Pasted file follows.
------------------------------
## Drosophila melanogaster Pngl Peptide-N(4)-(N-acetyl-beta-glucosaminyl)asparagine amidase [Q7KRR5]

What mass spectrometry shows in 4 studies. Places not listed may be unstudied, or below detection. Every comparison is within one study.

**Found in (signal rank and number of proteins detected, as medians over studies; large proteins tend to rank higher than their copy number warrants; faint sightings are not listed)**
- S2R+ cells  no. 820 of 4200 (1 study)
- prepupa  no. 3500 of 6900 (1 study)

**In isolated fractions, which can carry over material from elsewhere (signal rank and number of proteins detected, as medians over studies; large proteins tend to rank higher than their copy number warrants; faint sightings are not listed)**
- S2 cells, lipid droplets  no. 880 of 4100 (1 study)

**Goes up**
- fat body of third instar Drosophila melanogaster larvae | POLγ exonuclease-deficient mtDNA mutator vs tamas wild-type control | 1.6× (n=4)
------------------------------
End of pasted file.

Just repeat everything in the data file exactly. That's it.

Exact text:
## Drosophila melanogaster Pngl Peptide-N(4)-(N-acetyl-beta-glucosaminyl)asparagine amidase [Q7KRR5]

What mass spectrometry shows in 4 studies. Places not listed may be unstudied, or below detection. Every comparison is within one study.

**Found in (signal rank and number of proteins detected, as medians over studies; large proteins tend to rank higher than their copy number warrants; faint sightings are not listed)**
- S2R+ cells  no. 820 of 4200 (1 study)
- prepupa  no. 3500 of 6900 (1 study)

**In isolated fractions, which can carry over material from elsewhere (signal rank and number of proteins detected, as medians over studies; large proteins tend to rank higher than their copy number warrants; faint sightings are not listed)**
- S2 cells, lipid droplets  no. 880 of 4100 (1 study)

**Goes up**
- fat body of third instar Drosophila melanogaster larvae | POLγ exonuclease-deficient mtDNA mutator vs tamas wild-type control | 1.6× (n=4)